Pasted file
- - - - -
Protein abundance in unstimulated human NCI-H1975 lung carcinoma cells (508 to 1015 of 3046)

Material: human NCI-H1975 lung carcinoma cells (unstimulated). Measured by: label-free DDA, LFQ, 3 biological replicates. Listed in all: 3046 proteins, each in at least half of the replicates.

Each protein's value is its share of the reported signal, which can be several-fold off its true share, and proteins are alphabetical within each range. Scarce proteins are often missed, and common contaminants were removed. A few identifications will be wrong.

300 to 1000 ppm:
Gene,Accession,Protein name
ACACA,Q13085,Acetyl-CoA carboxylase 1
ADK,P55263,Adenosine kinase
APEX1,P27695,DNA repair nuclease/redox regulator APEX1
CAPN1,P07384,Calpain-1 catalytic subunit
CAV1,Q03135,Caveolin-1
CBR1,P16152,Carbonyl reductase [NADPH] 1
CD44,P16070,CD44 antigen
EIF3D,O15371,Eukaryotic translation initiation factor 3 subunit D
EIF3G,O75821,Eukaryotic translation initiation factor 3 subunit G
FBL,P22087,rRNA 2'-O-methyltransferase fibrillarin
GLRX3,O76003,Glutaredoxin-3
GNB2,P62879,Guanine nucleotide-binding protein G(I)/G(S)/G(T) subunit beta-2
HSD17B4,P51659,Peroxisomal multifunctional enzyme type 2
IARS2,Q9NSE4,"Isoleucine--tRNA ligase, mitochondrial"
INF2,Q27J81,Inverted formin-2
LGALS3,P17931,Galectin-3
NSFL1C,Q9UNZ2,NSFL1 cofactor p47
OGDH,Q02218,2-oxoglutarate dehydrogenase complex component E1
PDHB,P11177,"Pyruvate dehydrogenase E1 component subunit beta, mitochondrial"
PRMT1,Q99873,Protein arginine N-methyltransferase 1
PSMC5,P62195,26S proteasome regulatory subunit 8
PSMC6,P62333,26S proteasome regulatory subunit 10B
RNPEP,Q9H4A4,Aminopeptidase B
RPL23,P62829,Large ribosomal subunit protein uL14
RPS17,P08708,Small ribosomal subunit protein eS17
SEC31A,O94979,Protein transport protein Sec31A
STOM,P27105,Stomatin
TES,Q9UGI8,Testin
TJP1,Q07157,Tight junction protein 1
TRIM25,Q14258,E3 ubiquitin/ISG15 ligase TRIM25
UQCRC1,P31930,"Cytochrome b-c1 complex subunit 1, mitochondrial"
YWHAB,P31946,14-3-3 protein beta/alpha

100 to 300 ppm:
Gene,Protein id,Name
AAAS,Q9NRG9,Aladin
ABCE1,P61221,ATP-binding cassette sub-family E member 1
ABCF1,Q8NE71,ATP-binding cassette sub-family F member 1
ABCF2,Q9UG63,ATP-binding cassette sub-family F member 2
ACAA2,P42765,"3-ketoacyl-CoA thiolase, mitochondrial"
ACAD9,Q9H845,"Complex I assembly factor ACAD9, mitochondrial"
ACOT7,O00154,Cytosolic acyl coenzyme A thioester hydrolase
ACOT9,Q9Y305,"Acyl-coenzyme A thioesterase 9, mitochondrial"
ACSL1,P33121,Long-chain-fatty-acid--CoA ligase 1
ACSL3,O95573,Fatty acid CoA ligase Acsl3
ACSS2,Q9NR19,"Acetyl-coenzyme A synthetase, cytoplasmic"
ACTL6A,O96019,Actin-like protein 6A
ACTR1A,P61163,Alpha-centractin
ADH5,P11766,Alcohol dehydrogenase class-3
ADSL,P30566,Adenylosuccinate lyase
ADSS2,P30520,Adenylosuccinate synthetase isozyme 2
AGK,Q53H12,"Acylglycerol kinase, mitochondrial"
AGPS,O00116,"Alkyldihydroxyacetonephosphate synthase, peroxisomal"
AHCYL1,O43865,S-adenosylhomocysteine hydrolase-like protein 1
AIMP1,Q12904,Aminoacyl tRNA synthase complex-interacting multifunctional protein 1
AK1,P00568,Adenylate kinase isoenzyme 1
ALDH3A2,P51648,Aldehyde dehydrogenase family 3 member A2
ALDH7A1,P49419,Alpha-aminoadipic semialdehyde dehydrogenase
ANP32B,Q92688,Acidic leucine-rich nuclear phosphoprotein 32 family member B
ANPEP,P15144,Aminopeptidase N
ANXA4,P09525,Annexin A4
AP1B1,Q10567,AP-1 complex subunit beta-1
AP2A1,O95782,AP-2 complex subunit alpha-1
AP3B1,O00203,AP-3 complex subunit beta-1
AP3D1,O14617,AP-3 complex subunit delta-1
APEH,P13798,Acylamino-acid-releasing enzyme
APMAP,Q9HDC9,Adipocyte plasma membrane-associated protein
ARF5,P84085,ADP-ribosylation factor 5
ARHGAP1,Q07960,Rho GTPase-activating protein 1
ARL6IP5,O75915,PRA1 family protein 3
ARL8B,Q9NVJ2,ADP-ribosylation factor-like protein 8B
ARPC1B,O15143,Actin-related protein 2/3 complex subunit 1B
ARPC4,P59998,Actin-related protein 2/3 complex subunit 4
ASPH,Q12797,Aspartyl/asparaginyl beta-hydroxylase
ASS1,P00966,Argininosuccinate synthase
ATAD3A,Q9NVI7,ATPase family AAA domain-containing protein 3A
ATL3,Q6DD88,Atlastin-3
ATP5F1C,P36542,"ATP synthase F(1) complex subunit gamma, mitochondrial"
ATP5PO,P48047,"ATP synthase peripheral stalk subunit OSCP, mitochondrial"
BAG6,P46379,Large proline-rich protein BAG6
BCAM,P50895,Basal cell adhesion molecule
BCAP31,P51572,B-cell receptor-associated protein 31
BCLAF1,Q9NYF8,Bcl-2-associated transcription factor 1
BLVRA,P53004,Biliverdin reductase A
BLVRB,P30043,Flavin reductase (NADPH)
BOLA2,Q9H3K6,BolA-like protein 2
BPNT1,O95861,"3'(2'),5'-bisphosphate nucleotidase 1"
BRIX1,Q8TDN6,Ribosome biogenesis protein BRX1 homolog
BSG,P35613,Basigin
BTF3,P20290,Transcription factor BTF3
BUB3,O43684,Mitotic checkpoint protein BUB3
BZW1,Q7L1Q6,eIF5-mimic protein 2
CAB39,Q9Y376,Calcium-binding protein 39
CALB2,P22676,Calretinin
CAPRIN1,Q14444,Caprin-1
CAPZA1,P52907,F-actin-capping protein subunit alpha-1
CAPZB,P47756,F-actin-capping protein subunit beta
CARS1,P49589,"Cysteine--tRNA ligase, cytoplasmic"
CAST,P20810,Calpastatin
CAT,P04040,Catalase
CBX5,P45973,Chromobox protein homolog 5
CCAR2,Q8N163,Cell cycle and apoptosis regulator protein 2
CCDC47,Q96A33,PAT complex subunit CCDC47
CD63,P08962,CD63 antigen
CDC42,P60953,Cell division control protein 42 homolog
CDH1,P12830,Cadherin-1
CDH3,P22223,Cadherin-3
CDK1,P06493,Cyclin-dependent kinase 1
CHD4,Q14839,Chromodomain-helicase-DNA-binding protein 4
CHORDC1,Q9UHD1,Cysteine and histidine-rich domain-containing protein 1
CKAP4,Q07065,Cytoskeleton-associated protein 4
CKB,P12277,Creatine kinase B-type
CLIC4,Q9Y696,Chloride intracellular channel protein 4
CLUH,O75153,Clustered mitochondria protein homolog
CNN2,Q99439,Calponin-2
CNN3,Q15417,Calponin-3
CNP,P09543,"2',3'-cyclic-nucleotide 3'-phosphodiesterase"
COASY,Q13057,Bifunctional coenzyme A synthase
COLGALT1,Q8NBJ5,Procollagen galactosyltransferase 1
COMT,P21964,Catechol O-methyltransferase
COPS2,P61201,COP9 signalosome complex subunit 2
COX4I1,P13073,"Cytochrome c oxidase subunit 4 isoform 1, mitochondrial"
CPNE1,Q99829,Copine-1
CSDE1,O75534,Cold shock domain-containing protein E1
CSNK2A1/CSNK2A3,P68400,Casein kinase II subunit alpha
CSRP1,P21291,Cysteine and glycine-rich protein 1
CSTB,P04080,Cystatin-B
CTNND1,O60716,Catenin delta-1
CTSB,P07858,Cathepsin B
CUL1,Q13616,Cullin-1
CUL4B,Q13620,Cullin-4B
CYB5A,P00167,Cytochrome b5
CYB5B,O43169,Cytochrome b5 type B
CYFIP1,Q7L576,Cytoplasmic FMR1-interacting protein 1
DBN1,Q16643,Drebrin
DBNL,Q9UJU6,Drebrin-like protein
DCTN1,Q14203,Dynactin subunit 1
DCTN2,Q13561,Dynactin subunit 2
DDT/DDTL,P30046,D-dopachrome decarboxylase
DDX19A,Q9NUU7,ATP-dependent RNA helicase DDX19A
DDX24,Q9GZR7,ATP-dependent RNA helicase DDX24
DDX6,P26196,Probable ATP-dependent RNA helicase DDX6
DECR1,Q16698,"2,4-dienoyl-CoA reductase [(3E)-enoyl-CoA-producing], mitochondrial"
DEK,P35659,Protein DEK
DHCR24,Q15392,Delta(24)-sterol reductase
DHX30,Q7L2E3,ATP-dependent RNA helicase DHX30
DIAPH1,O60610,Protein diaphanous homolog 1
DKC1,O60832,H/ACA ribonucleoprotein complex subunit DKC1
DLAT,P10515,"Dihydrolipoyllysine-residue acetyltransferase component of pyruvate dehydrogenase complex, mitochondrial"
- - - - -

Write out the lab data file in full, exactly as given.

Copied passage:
Protein abundance in unstimulated human NCI-H1975 lung carcinoma cells (508 to 1015 of 3046)

Material: human NCI-H1975 lung carcinoma cells (unstimulated). Measured by: label-free DDA, LFQ, 3 biological replicates. Listed in all: 3046 proteins, each in at least half of the replicates.

Each protein's value is its share of the reported signal, which can be several-fold off its true share, and proteins are alphabetical within each range. Scarce proteins are often missed, and common contaminants were removed. A few identifications will be wrong.

300 to 1000 ppm:
Gene,Accession,Protein name
ACACA,Q13085,Acetyl-CoA carboxylase 1
ADK,P55263,Adenosine kinase
APEX1,P27695,DNA repair nuclease/redox regulator APEX1
CAPN1,P07384,Calpain-1 catalytic subunit
CAV1,Q03135,Caveolin-1
CBR1,P16152,Carbonyl reductase [NADPH] 1
CD44,P16070,CD44 antigen
EIF3D,O15371,Eukaryotic translation initiation factor 3 subunit D
EIF3G,O75821,Eukaryotic translation initiation factor 3 subunit G
FBL,P22087,rRNA 2'-O-methyltransferase fibrillarin
GLRX3,O76003,Glutaredoxin-3
GNB2,P62879,Guanine nucleotide-binding protein G(I)/G(S)/G(T) subunit beta-2
HSD17B4,P51659,Peroxisomal multifunctional enzyme type 2
IARS2,Q9NSE4,"Isoleucine--tRNA ligase, mitochondrial"
INF2,Q27J81,Inverted formin-2
LGALS3,P17931,Galectin-3
NSFL1C,Q9UNZ2,NSFL1 cofactor p47
OGDH,Q02218,2-oxoglutarate dehydrogenase complex component E1
PDHB,P11177,"Pyruvate dehydrogenase E1 component subunit beta, mitochondrial"
PRMT1,Q99873,Protein arginine N-methyltransferase 1
PSMC5,P62195,26S proteasome regulatory subunit 8
PSMC6,P62333,26S proteasome regulatory subunit 10B
RNPEP,Q9H4A4,Aminopeptidase B
RPL23,P62829,Large ribosomal subunit protein uL14
RPS17,P08708,Small ribosomal subunit protein eS17
SEC31A,O94979,Protein transport protein Sec31A
STOM,P27105,Stomatin
TES,Q9UGI8,Testin
TJP1,Q07157,Tight junction protein 1
TRIM25,Q14258,E3 ubiquitin/ISG15 ligase TRIM25
UQCRC1,P31930,"Cytochrome b-c1 complex subunit 1, mitochondrial"
YWHAB,P31946,14-3-3 protein beta/alpha

100 to 300 ppm:
Gene,Protein id,Name
AAAS,Q9NRG9,Aladin
ABCE1,P61221,ATP-binding cassette sub-family E member 1
ABCF1,Q8NE71,ATP-binding cassette sub-family F member 1
ABCF2,Q9UG63,ATP-binding cassette sub-family F member 2
ACAA2,P42765,"3-ketoacyl-CoA thiolase, mitochondrial"
ACAD9,Q9H845,"Complex I assembly factor ACAD9, mitochondrial"
ACOT7,O00154,Cytosolic acyl coenzyme A thioester hydrolase
ACOT9,Q9Y305,"Acyl-coenzyme A thioesterase 9, mitochondrial"
ACSL1,P33121,Long-chain-fatty-acid--CoA ligase 1
ACSL3,O95573,Fatty acid CoA ligase Acsl3
ACSS2,Q9NR19,"Acetyl-coenzyme A synthetase, cytoplasmic"
ACTL6A,O96019,Actin-like protein 6A
ACTR1A,P61163,Alpha-centractin
ADH5,P11766,Alcohol dehydrogenase class-3
ADSL,P30566,Adenylosuccinate lyase
ADSS2,P30520,Adenylosuccinate synthetase isozyme 2
AGK,Q53H12,"Acylglycerol kinase, mitochondrial"
AGPS,O00116,"Alkyldihydroxyacetonephosphate synthase, peroxisomal"
AHCYL1,O43865,S-adenosylhomocysteine hydrolase-like protein 1
AIMP1,Q12904,Aminoacyl tRNA synthase complex-interacting multifunctional protein 1
AK1,P00568,Adenylate kinase isoenzyme 1
ALDH3A2,P51648,Aldehyde dehydrogenase family 3 member A2
ALDH7A1,P49419,Alpha-aminoadipic semialdehyde dehydrogenase
ANP32B,Q92688,Acidic leucine-rich nuclear phosphoprotein 32 family member B
ANPEP,P15144,Aminopeptidase N
ANXA4,P09525,Annexin A4
AP1B1,Q10567,AP-1 complex subunit beta-1
AP2A1,O95782,AP-2 complex subunit alpha-1
AP3B1,O00203,AP-3 complex subunit beta-1
AP3D1,O14617,AP-3 complex subunit delta-1
APEH,P13798,Acylamino-acid-releasing enzyme
APMAP,Q9HDC9,Adipocyte plasma membrane-associated protein
ARF5,P84085,ADP-ribosylation factor 5
ARHGAP1,Q07960,Rho GTPase-activating protein 1
ARL6IP5,O75915,PRA1 family protein 3
ARL8B,Q9NVJ2,ADP-ribosylation factor-like protein 8B
ARPC1B,O15143,Actin-related protein 2/3 complex subunit 1B
ARPC4,P59998,Actin-related protein 2/3 complex subunit 4
ASPH,Q12797,Aspartyl/asparaginyl beta-hydroxylase
ASS1,P00966,Argininosuccinate synthase
ATAD3A,Q9NVI7,ATPase family AAA domain-containing protein 3A
ATL3,Q6DD88,Atlastin-3
ATP5F1C,P36542,"ATP synthase F(1) complex subunit gamma, mitochondrial"
ATP5PO,P48047,"ATP synthase peripheral stalk subunit OSCP, mitochondrial"
BAG6,P46379,Large proline-rich protein BAG6
BCAM,P50895,Basal cell adhesion molecule
BCAP31,P51572,B-cell receptor-associated protein 31
BCLAF1,Q9NYF8,Bcl-2-associated transcription factor 1
BLVRA,P53004,Biliverdin reductase A
BLVRB,P30043,Flavin reductase (NADPH)
BOLA2,Q9H3K6,BolA-like protein 2
BPNT1,O95861,"3'(2'),5'-bisphosphate nucleotidase 1"
BRIX1,Q8TDN6,Ribosome biogenesis protein BRX1 homolog
BSG,P35613,Basigin
BTF3,P20290,Transcription factor BTF3
BUB3,O43684,Mitotic checkpoint protein BUB3
BZW1,Q7L1Q6,eIF5-mimic protein 2
CAB39,Q9Y376,Calcium-binding protein 39
CALB2,P22676,Calretinin
CAPRIN1,Q14444,Caprin-1
CAPZA1,P52907,F-actin-capping protein subunit alpha-1
CAPZB,P47756,F-actin-capping protein subunit beta
CARS1,P49589,"Cysteine--tRNA ligase, cytoplasmic"
CAST,P20810,Calpastatin
CAT,P04040,Catalase
CBX5,P45973,Chromobox protein homolog 5
CCAR2,Q8N163,Cell cycle and apoptosis regulator protein 2
CCDC47,Q96A33,PAT complex subunit CCDC47
CD63,P08962,CD63 antigen
CDC42,P60953,Cell division control protein 42 homolog
CDH1,P12830,Cadherin-1
CDH3,P22223,Cadherin-3
CDK1,P06493,Cyclin-dependent kinase 1
CHD4,Q14839,Chromodomain-helicase-DNA-binding protein 4
CHORDC1,Q9UHD1,Cysteine and histidine-rich domain-containing protein 1
CKAP4,Q07065,Cytoskeleton-associated protein 4
CKB,P12277,Creatine kinase B-type
CLIC4,Q9Y696,Chloride intracellular channel protein 4
CLUH,O75153,Clustered mitochondria protein homolog
CNN2,Q99439,Calponin-2
CNN3,Q15417,Calponin-3
CNP,P09543,"2',3'-cyclic-nucleotide 3'-phosphodiesterase"
COASY,Q13057,Bifunctional coenzyme A synthase
COLGALT1,Q8NBJ5,Procollagen galactosyltransferase 1
COMT,P21964,Catechol O-methyltransferase
COPS2,P61201,COP9 signalosome complex subunit 2
COX4I1,P13073,"Cytochrome c oxidase subunit 4 isoform 1, mitochondrial"
CPNE1,Q99829,Copine-1
CSDE1,O75534,Cold shock domain-containing protein E1
CSNK2A1/CSNK2A3,P68400,Casein kinase II subunit alpha
CSRP1,P21291,Cysteine and glycine-rich protein 1
CSTB,P04080,Cystatin-B
CTNND1,O60716,Catenin delta-1
CTSB,P07858,Cathepsin B
CUL1,Q13616,Cullin-1
CUL4B,Q13620,Cullin-4B
CYB5A,P00167,Cytochrome b5
CYB5B,O43169,Cytochrome b5 type B
CYFIP1,Q7L576,Cytoplasmic FMR1-interacting protein 1
DBN1,Q16643,Drebrin
DBNL,Q9UJU6,Drebrin-like protein
DCTN1,Q14203,Dynactin subunit 1
DCTN2,Q13561,Dynactin subunit 2
DDT/DDTL,P30046,D-dopachrome decarboxylase
DDX19A,Q9NUU7,ATP-dependent RNA helicase DDX19A
DDX24,Q9GZR7,ATP-dependent RNA helicase DDX24
DDX6,P26196,Probable ATP-dependent RNA helicase DDX6
DECR1,Q16698,"2,4-dienoyl-CoA reductase [(3E)-enoyl-CoA-producing], mitochondrial"
DEK,P35659,Protein DEK
DHCR24,Q15392,Delta(24)-sterol reductase
DHX30,Q7L2E3,ATP-dependent RNA helicase DHX30
DIAPH1,O60610,Protein diaphanous homolog 1
DKC1,O60832,H/ACA ribonucleoprotein complex subunit DKC1
DLAT,P10515,"Dihydrolipoyllysine-residue acetyltransferase component of pyruvate dehydrogenase complex, mitochondrial"